The answers to these four questions will help define your research project or topic:
When searching for information on your topic, it is a good idea to take time to develop a search strategy. Such a strategy will not only save you time in the long run, but it will go a long way toward ensuring that you retrieve everything that is pertinent to your research topic.
• Create a search statement using keywords or main concepts
• Use databases to find literature on your topic. Checking more than one database can be very useful to pick up unique titles
• Use keywords and controlled language (i.e., subject headings) when searching
• Use Boolean searching (i.e., combine your terms with AND, OR, NOT to broaden or narrow your results)
• Change approaches as necessary – gathering information is not a linear process
• Continue to identify applicable keywords and controlled vocabulary to go back and check in the selected database(s) and other resources
Another good way to discover sources relevant to your research question or topic is to check the citations and bibliographies in books, articles, and dissertations related to your project. Whether citations appear as endnotes or footnotes, they can be very helpful in leading you to primary sources found in archives, as publications, on microfilm, and online.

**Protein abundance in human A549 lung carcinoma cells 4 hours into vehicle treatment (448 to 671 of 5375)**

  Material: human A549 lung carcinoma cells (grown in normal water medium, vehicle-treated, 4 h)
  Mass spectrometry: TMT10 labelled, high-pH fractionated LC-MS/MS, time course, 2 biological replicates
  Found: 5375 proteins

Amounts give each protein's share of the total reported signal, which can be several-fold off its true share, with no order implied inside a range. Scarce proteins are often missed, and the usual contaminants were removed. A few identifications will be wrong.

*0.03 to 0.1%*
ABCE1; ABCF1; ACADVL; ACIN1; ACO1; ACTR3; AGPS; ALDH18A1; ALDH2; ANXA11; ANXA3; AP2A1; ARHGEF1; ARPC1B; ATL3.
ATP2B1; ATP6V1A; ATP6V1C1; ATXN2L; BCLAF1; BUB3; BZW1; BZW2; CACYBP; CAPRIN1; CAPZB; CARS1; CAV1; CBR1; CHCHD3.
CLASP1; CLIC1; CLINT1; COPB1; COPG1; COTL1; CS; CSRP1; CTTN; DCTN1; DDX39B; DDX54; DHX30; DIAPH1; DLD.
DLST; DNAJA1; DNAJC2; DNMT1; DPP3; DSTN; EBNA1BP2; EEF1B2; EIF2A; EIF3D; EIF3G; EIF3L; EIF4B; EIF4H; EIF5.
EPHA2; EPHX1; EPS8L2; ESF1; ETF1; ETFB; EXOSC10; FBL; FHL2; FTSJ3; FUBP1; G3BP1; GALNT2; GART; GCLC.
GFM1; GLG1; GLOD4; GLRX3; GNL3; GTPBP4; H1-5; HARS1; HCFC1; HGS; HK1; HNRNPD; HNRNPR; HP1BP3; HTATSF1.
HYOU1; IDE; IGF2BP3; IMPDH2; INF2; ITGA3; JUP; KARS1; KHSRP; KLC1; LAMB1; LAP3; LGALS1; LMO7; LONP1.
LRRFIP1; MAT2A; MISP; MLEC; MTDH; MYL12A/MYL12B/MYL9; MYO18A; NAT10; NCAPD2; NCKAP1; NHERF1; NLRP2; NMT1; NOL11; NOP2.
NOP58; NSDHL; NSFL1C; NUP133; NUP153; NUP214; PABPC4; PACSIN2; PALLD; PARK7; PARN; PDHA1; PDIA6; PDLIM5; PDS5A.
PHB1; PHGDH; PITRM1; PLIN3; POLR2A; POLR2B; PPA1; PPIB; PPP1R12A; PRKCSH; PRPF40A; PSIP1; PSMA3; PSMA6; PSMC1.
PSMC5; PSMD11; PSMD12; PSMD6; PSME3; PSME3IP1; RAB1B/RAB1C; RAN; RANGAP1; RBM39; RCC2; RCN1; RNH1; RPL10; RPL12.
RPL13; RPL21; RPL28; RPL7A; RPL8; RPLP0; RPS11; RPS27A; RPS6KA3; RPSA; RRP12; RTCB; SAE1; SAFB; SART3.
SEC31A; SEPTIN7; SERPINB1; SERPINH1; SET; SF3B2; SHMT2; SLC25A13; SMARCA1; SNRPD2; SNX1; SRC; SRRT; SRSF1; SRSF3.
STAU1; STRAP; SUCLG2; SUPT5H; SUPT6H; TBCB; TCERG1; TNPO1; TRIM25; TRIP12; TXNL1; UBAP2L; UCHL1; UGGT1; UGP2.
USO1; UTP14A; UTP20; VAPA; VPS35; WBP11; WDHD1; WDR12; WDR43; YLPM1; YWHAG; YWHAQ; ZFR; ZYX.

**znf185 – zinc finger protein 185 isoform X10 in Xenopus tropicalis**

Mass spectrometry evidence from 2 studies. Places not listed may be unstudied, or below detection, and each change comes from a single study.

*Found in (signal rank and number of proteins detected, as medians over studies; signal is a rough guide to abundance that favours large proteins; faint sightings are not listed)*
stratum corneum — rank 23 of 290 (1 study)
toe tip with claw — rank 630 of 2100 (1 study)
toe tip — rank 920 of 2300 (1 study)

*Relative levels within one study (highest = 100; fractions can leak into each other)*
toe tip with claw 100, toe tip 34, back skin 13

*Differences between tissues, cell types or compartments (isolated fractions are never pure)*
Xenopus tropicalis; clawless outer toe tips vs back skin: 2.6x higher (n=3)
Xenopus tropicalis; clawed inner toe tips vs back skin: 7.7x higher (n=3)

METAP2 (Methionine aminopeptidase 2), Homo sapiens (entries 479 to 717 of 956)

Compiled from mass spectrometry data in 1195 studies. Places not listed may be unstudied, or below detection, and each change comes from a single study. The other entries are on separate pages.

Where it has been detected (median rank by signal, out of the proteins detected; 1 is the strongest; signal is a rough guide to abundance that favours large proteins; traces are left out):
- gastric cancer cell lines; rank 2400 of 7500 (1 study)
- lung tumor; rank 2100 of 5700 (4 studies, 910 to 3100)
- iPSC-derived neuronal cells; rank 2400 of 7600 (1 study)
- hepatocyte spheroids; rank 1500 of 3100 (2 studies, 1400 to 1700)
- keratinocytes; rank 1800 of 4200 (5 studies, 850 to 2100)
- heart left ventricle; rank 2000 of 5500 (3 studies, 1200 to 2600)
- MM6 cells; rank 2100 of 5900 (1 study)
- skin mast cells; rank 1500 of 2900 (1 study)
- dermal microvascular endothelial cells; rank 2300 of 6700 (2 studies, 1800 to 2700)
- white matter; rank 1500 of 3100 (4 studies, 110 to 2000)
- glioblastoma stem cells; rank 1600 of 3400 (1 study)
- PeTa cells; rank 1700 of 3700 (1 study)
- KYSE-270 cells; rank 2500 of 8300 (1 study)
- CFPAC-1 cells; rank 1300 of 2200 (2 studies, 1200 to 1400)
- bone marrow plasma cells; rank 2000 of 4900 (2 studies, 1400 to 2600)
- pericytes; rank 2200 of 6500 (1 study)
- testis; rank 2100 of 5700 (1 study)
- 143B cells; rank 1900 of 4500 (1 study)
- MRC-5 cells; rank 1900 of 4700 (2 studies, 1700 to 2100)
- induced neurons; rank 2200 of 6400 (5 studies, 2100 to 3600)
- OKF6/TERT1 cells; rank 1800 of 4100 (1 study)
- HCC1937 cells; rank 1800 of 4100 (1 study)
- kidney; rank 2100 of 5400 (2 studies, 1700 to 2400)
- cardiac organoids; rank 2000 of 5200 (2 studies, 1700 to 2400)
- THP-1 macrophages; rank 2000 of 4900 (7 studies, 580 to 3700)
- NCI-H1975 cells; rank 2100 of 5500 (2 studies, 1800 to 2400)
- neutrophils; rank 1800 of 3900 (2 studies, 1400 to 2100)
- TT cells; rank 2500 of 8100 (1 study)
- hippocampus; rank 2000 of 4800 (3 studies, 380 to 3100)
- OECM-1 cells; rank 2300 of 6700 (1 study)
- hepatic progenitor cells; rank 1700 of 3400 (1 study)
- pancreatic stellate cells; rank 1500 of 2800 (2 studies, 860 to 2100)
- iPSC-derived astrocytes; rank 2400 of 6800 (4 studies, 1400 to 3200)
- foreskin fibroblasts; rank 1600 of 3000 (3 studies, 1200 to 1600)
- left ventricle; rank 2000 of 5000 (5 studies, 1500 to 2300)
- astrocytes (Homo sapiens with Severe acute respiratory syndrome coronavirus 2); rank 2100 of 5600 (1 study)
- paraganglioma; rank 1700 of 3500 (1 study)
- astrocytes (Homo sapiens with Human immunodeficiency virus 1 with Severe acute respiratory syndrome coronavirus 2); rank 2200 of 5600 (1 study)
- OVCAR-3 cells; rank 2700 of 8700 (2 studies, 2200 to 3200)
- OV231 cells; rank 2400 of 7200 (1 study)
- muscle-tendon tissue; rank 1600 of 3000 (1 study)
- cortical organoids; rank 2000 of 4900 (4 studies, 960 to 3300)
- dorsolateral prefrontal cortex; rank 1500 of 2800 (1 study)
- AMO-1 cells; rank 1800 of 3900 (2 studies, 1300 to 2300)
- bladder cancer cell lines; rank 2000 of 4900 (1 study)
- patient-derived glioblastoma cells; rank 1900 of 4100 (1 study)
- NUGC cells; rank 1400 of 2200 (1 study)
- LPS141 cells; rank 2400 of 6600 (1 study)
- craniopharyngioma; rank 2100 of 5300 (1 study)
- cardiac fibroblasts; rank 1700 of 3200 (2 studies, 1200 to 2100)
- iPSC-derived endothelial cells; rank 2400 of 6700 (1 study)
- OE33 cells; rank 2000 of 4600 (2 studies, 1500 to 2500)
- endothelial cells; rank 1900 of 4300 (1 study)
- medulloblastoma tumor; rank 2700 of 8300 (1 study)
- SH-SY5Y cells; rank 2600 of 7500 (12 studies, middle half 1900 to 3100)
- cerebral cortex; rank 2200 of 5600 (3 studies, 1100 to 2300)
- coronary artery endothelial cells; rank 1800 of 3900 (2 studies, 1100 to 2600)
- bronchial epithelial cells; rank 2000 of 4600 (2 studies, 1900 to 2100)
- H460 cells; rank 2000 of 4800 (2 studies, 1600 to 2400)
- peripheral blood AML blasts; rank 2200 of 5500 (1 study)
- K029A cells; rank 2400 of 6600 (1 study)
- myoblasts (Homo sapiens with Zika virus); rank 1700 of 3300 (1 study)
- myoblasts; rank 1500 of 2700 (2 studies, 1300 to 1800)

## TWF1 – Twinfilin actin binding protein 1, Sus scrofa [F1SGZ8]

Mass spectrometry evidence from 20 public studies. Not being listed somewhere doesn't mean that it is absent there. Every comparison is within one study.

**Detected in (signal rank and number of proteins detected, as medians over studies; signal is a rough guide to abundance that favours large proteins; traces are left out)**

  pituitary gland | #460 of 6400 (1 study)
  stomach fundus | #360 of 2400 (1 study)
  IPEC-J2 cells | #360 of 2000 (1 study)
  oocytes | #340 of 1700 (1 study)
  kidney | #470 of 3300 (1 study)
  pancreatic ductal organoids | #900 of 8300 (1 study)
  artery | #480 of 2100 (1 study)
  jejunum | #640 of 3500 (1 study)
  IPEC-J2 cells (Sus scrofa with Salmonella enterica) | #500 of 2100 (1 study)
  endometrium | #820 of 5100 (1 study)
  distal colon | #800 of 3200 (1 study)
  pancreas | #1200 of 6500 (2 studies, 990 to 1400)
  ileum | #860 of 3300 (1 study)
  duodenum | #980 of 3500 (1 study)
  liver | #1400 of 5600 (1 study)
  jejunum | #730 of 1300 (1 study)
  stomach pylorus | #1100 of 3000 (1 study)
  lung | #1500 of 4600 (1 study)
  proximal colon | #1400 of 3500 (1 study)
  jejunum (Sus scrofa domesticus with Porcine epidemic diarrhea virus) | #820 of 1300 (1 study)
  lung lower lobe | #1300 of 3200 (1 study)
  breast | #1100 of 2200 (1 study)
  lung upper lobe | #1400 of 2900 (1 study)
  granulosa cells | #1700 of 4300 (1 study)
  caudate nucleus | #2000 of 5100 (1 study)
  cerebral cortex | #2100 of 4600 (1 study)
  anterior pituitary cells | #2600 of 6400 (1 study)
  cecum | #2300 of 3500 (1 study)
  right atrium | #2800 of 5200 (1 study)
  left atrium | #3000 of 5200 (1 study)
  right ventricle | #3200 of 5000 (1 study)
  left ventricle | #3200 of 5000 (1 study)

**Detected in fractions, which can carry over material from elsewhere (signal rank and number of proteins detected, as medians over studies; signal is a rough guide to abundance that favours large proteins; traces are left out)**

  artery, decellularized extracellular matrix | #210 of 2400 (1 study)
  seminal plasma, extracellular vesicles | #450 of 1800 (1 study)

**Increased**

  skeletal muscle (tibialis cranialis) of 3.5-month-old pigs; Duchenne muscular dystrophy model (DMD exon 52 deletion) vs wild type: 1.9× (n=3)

Bibliographies in books and dissertations often separate out lists of the primary or archival sources consulted, and if you are lucky, you might find a bibliographic essay at the end of a book or dissertation that not only identifies primary source materials but also describes the type and quality of information they contain.
TIP: Use Bibliographies
Read the background information and note any useful sources (books, journal, etc.) listed in the bibliography at the end of the encyclopedia article or dictionary entry. The sources cited in the bibliography are good starting points for further research
Look up these sources in the catalog and databases. Check the subject heading listed in the subject field of the record for these books and articles. Then do subject searches using those subject headings to locate additional titles.
Remember that many of the books and articles you find will themselves have bibliographies. Check these for addtional useful resources for your search.
By using this technique of routinely following up on sources cited in bibliographies, you can generate a surprisingly large number of books and articles on your topic in a relatively short time.